Daylilies forum→Aged Sawdust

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Name: Boyd Banks
Creston N.C. (Zone 6b)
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hillbilly
Oct 16, 2019 11:31 AM CST
Can you mulch with aged sawdust, I have read you need to add extra nitrogen.What are the pros and cons?
Name: Larry
Enterprise, Al. 36330 (Zone 8b)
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Seedfork
Oct 16, 2019 2:46 PM CST
I have never used it, but if it is aged and only used as mulch (top of the soil) I have read extra nitrogen is not necessary. I can see that working the daylilies during the year could work the sawdust into the soil and some extra nitrogen might be a good thing. I think the main complaint about sawdust is that it compacts and tends to form a barrier to moisture reaching the roots of the plants, and may even restrict oxygen flow. Just what I have read, no experience with it.
Name: Davi (Judy) Davisson
Sherrills Ford, NC (Zone 7a)
Davi
Oct 17, 2019 3:42 AM CST
I would not recommend it, Boyd, as it creates an open invitation for termites and will change the Ph of your soil. A friend who used sawdust lost a lot of plants to rot the following spring and his Ph is still out of whack. It does tend to mat as Larry mentioned. It would be better to mulch with bark rather than the center part of the tree.
Name: Larry
Enterprise, Al. 36330 (Zone 8b)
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Seedfork
Oct 17, 2019 6:19 AM CST
@Davi,
You mention that the PH is still out of whack and that many plants were lost when using sawdust. Was the PH raised or lowered due to the sawdust, and do you feel the PH within a certain range is conductive to root rot in daylilies? Was the sawdust put on so thick that it could have blocked the air flow to the roots and that could have contributed to the rot?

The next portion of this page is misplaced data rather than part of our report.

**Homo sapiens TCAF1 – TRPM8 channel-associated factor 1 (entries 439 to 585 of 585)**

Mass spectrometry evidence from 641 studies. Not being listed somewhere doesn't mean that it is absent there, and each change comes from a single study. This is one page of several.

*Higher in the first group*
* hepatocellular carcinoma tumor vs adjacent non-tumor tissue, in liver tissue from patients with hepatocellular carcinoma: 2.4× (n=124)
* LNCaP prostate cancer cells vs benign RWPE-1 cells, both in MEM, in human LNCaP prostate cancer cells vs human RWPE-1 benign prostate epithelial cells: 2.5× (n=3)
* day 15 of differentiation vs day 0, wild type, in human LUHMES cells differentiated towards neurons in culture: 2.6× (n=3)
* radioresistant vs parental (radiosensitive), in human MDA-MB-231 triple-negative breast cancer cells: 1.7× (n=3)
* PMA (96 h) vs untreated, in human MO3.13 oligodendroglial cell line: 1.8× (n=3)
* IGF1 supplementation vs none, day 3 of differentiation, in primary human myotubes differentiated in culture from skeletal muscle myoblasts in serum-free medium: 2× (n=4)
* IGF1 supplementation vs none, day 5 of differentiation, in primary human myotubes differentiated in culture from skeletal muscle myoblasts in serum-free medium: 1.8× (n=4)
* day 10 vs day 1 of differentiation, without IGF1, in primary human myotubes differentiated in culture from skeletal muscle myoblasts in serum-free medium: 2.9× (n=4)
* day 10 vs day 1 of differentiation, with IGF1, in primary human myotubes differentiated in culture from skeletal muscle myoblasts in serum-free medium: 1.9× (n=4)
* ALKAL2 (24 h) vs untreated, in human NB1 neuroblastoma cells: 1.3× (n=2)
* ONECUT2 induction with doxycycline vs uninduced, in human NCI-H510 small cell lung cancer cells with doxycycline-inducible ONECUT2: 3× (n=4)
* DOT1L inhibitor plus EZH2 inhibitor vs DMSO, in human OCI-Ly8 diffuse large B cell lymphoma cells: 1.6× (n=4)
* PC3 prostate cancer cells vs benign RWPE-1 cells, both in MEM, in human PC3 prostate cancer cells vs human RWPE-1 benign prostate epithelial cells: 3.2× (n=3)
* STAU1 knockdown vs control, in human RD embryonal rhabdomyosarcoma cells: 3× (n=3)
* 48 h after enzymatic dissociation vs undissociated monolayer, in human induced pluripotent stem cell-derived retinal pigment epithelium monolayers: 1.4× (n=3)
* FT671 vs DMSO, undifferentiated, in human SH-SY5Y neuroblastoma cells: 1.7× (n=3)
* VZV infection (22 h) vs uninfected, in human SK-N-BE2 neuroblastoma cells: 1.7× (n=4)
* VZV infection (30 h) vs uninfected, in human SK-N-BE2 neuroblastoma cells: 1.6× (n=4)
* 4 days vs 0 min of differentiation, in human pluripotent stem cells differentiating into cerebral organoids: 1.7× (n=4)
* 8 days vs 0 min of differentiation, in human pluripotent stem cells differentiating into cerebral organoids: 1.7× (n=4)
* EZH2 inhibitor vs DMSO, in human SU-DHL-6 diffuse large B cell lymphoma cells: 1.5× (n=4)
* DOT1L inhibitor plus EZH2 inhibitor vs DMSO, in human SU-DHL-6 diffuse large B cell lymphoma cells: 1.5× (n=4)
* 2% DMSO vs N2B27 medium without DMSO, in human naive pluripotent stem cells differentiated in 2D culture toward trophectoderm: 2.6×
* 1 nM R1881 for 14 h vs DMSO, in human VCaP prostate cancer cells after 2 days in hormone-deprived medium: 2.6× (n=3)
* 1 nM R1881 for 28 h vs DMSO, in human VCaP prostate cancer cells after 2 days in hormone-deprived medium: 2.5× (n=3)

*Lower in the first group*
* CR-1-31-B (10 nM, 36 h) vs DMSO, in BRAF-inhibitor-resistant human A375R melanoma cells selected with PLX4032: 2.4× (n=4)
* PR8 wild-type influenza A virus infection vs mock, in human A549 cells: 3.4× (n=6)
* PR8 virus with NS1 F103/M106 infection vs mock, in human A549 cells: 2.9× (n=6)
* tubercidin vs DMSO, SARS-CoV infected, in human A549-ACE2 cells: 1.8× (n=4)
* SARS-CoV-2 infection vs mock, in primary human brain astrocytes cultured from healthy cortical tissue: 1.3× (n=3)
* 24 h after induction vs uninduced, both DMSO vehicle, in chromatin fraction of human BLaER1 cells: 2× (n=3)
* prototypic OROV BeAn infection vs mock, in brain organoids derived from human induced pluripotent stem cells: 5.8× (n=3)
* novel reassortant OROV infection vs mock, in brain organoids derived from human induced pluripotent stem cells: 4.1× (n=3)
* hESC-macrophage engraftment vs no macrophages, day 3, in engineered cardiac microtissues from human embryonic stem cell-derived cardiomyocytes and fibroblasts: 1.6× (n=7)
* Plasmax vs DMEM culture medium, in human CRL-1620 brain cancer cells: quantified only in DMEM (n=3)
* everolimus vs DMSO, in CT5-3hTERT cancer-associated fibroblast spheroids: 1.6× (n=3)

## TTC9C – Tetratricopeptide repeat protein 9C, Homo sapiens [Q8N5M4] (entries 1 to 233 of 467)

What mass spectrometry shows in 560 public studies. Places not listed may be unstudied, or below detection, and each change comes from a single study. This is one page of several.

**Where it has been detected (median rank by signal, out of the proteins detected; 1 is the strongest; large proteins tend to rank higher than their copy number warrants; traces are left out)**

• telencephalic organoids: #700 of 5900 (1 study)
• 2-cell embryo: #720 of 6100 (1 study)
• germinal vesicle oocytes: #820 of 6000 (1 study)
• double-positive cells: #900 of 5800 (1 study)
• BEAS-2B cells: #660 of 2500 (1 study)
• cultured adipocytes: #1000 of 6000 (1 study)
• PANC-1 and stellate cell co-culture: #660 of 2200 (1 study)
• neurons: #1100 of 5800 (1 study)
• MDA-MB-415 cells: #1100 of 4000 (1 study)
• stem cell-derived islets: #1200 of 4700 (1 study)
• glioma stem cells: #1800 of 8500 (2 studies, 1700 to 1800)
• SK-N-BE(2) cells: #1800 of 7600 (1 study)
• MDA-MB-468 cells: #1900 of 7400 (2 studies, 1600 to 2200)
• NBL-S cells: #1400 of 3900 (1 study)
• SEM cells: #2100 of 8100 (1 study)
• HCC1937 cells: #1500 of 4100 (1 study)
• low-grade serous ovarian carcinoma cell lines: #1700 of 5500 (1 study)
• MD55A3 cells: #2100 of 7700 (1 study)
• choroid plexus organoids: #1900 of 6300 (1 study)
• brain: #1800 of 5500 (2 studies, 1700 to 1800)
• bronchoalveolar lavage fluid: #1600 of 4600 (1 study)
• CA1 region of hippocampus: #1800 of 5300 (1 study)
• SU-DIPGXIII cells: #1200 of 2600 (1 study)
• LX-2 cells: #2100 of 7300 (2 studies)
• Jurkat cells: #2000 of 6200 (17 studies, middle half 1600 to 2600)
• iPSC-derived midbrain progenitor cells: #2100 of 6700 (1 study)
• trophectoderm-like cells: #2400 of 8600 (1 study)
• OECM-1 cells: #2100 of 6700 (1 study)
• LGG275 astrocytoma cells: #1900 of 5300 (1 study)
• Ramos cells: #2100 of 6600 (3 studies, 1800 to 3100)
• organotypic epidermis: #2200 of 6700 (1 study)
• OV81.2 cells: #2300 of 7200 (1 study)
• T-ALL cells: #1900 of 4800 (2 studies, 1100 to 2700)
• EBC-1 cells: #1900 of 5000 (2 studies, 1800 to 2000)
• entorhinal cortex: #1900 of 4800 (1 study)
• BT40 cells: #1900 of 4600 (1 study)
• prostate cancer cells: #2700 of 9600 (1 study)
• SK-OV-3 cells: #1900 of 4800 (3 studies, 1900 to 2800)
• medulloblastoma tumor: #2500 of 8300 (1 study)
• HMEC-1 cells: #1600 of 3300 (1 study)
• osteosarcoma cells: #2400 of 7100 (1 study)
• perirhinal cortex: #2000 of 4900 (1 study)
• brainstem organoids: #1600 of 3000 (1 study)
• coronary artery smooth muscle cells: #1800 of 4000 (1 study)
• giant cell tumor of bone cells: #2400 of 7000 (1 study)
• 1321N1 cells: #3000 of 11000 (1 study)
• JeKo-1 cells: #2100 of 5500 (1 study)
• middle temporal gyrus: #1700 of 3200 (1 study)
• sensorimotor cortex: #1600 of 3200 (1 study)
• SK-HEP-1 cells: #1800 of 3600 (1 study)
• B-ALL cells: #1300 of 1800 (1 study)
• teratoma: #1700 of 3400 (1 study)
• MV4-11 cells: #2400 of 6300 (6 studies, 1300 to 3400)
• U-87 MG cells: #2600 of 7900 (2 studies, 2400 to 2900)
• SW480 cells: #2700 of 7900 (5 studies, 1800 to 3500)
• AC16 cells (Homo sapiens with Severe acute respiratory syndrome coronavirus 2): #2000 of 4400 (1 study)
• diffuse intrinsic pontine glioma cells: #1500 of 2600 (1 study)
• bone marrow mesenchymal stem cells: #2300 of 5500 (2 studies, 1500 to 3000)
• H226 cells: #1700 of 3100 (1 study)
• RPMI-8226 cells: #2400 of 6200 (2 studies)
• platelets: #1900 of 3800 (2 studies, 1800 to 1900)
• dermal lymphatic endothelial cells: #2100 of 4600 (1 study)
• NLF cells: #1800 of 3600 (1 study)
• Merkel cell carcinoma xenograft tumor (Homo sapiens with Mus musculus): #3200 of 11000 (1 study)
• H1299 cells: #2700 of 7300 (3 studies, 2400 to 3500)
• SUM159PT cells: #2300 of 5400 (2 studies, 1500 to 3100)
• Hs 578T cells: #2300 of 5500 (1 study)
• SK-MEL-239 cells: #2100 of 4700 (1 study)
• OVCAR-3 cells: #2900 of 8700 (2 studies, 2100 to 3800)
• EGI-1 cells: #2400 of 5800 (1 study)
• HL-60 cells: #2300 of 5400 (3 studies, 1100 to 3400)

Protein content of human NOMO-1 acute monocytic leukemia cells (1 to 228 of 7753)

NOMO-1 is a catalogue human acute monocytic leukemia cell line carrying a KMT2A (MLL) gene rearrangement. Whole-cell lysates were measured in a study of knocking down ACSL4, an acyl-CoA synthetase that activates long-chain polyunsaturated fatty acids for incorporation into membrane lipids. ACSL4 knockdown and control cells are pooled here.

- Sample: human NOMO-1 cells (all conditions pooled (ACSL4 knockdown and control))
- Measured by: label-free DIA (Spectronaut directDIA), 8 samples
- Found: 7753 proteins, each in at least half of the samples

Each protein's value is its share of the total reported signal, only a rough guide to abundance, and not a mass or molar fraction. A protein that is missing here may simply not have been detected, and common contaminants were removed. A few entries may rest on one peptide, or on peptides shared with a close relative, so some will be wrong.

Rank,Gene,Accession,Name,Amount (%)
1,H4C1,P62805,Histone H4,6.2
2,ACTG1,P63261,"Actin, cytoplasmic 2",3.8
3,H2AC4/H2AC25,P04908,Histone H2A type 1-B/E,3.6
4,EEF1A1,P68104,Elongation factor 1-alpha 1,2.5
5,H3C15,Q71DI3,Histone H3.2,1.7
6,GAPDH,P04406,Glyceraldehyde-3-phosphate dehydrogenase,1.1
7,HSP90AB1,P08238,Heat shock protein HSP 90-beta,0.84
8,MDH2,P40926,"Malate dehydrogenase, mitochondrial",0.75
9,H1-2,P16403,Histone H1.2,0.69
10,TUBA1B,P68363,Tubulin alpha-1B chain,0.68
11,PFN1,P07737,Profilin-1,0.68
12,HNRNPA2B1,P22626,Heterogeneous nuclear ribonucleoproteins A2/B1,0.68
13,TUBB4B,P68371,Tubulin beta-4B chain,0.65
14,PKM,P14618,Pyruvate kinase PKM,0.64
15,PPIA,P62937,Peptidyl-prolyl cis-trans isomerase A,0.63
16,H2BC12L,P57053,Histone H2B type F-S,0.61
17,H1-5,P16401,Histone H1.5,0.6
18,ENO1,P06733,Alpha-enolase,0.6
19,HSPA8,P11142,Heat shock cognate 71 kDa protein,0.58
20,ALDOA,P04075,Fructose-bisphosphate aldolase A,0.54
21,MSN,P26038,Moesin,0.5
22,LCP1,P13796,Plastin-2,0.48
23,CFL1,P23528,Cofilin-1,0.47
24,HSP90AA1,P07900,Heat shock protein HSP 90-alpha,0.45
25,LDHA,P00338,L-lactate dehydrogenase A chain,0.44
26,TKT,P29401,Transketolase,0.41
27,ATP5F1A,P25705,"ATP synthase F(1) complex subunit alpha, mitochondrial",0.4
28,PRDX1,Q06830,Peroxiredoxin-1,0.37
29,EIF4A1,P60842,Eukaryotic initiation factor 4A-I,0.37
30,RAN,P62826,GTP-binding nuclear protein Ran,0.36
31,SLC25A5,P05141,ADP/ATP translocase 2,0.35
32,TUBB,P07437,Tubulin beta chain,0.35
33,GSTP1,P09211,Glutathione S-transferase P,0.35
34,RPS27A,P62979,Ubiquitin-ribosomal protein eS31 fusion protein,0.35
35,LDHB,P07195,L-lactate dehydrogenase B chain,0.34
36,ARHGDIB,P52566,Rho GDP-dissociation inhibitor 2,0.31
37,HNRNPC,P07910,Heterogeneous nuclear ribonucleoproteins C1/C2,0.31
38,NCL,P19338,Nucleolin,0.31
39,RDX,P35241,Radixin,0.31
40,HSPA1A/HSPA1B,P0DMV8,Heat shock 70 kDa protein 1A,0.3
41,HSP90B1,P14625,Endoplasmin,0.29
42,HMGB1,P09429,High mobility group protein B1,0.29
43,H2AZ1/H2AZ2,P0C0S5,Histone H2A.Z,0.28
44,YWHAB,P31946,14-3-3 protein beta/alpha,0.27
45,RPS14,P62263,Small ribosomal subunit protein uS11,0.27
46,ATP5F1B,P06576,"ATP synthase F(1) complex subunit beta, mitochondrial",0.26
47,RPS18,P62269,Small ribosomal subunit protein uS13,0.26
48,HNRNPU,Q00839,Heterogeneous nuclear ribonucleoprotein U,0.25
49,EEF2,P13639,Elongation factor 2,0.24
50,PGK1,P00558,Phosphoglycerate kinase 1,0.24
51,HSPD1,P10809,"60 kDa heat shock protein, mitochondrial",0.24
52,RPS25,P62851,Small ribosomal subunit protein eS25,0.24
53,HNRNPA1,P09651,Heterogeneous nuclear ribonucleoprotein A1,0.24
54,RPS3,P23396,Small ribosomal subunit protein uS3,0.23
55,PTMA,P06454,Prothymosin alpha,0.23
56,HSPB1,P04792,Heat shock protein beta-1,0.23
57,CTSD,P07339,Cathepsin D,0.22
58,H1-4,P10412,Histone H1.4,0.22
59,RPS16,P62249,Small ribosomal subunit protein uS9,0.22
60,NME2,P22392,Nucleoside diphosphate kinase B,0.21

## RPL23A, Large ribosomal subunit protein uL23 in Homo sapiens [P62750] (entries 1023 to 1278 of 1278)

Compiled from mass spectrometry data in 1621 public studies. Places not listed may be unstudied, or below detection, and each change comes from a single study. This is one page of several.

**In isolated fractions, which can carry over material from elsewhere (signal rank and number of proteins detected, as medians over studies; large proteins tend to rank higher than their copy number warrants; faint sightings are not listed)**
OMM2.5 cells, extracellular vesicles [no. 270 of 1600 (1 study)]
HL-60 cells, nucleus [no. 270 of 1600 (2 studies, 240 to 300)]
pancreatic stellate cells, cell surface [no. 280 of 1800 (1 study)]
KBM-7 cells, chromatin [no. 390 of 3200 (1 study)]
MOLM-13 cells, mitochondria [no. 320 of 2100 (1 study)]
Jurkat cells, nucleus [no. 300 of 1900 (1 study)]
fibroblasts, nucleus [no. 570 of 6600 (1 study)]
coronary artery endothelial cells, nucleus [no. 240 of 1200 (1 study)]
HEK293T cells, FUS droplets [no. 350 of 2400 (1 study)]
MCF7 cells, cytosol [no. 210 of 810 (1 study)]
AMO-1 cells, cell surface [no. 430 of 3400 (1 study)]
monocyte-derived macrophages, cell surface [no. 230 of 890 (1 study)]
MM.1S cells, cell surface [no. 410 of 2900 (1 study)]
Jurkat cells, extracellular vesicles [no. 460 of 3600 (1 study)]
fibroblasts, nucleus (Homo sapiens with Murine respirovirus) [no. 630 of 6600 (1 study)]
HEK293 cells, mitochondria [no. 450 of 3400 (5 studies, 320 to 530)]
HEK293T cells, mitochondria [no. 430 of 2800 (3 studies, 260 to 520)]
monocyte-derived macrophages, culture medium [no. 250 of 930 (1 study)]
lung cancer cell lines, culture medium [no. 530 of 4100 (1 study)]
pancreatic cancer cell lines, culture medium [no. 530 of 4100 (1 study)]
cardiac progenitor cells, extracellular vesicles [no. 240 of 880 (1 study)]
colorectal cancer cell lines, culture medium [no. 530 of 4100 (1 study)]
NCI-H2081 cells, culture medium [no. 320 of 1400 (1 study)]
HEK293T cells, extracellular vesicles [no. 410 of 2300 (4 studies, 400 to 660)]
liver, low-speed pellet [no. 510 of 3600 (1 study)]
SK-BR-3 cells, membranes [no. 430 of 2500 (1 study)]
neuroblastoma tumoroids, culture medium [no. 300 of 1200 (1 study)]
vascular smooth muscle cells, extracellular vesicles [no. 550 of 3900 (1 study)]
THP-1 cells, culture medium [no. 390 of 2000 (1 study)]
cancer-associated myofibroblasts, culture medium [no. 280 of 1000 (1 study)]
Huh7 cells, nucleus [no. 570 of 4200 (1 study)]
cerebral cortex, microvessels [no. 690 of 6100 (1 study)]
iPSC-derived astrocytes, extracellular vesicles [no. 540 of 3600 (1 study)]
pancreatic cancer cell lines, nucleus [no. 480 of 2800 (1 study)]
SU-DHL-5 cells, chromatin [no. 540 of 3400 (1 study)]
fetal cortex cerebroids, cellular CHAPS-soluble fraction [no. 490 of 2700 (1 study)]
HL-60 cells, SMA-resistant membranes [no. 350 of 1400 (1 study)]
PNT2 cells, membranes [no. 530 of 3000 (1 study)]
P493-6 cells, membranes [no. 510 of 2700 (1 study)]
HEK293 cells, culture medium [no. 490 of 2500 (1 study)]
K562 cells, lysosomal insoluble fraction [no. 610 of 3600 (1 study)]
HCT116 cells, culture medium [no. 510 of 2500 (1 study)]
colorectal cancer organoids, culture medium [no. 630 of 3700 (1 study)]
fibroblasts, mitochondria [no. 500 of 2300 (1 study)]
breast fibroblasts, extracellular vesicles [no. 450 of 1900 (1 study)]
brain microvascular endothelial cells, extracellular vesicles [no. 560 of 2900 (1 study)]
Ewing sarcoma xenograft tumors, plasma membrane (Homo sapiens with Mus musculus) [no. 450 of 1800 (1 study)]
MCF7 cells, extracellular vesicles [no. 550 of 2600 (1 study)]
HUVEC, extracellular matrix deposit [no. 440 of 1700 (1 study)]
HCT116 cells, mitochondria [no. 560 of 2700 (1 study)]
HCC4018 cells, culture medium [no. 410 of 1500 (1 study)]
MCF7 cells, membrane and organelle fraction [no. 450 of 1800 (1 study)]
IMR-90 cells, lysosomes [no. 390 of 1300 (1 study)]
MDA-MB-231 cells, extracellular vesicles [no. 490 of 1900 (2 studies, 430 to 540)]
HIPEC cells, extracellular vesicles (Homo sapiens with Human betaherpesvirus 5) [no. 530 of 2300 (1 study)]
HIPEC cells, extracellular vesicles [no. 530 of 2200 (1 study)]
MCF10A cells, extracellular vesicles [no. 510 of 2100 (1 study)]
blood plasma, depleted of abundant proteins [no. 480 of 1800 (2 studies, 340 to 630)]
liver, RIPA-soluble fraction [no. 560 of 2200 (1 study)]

Name: Davi (Judy) Davisson
Sherrills Ford, NC (Zone 7a)
Davi
Oct 17, 2019 2:00 PM CST
I don't have all the facts, Larry, but the person who helped with the initial landscaping of our property told me that my North Carolina clay was slightly high in Ph to start with so never dig pine needles or the center part of trees into it, or it would further raise the Ph. So it raised a red flag when I saw my friend had mulched with sawdust. I don't know if he had the same type soil or the same Ph to start with, but I do know, he lost all the plants from the bed where it was used in that year and in subsequent years. There may have been other circumstances, i.e. drought, other things added to the soil, etc. I have used sawdust from ground out tree trunks before but added lots of nitrogen, topsoil, and other organic matter so that the sawdust had completely turned into soil....and then checked the Ph before planting. I believe even though it may be aged the decomposition of sawdust will still take a lot of nitrogen out of your soil, be attractive to termites, and not be as beneficial to your soil as bark. It could very well be that matting prevented both rain and oxygen from reaching the soil. A person speaking to our club mentioned that too deep of a layer of mulch during a drought year prevented water from reaching the roots of the daylilies. They were landscapers who also advised against double ground hardwood mulch that has both the center part of the tree and the bark as it also has a tendency to mat down and not allow water to flow thru it. That is why it is used....to starve out weeds. So I have always stuck with pine bark....worms love it....and water can flow thru it. For faster decomposition of sawdust into soil, I would think lime would be needed in clay soils. I'm not an expert...just repeating a few things that I have learned along the way on what to avoid. And the center part of the tree with the cellulose is on the "do not use" list here. I once had delivered some garden compost that I believe had a lot of sawdust in it, that came with termite larvae....not a good thing to buy! The firm that delivered it had so many complaints that year, they went back to another firm with more expertise in composting. And if a company can't tell me the Ph of garden soil they are delivering, they will not receive my business.
Missouri (Zone 6a)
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Frillylily
Oct 20, 2019 9:41 AM CST
sawdust will probably wash out, it floats. I had some raw sawdust once that I mixed into some soil and it did great, no problems at all. Had quite a bit, was donated to me by a wood shop.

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